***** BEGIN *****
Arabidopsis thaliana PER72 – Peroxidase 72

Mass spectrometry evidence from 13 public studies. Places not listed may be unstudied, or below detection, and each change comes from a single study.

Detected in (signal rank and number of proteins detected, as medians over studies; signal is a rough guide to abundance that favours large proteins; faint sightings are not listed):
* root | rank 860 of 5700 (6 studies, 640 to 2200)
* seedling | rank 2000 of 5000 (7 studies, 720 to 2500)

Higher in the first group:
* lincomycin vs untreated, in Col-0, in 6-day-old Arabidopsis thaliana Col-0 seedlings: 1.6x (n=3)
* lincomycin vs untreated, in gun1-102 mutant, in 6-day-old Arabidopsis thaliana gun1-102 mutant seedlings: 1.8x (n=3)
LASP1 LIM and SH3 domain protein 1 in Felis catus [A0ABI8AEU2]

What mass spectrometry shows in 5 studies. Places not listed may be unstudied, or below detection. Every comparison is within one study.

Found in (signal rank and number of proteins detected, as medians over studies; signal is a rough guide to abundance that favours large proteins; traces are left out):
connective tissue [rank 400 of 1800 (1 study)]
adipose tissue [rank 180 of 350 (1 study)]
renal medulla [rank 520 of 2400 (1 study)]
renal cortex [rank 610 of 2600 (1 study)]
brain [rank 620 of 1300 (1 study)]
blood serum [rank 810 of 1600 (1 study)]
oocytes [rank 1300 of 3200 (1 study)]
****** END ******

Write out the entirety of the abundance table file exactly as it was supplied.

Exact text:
Arabidopsis thaliana PER72 – Peroxidase 72

Mass spectrometry evidence from 13 public studies. Places not listed may be unstudied, or below detection, and each change comes from a single study.

Detected in (signal rank and number of proteins detected, as medians over studies; signal is a rough guide to abundance that favours large proteins; faint sightings are not listed):
* root | rank 860 of 5700 (6 studies, 640 to 2200)
* seedling | rank 2000 of 5000 (7 studies, 720 to 2500)

Higher in the first group:
* lincomycin vs untreated, in Col-0, in 6-day-old Arabidopsis thaliana Col-0 seedlings: 1.6x (n=3)
* lincomycin vs untreated, in gun1-102 mutant, in 6-day-old Arabidopsis thaliana gun1-102 mutant seedlings: 1.8x (n=3)
LASP1 LIM and SH3 domain protein 1 in Felis catus [A0ABI8AEU2]

What mass spectrometry shows in 5 studies. Places not listed may be unstudied, or below detection. Every comparison is within one study.

Found in (signal rank and number of proteins detected, as medians over studies; signal is a rough guide to abundance that favours large proteins; traces are left out):
connective tissue [rank 400 of 1800 (1 study)]
adipose tissue [rank 180 of 350 (1 study)]
renal medulla [rank 520 of 2400 (1 study)]
renal cortex [rank 610 of 2600 (1 study)]
brain [rank 620 of 1300 (1 study)]
blood serum [rank 810 of 1600 (1 study)]
oocytes [rank 1300 of 3200 (1 study)]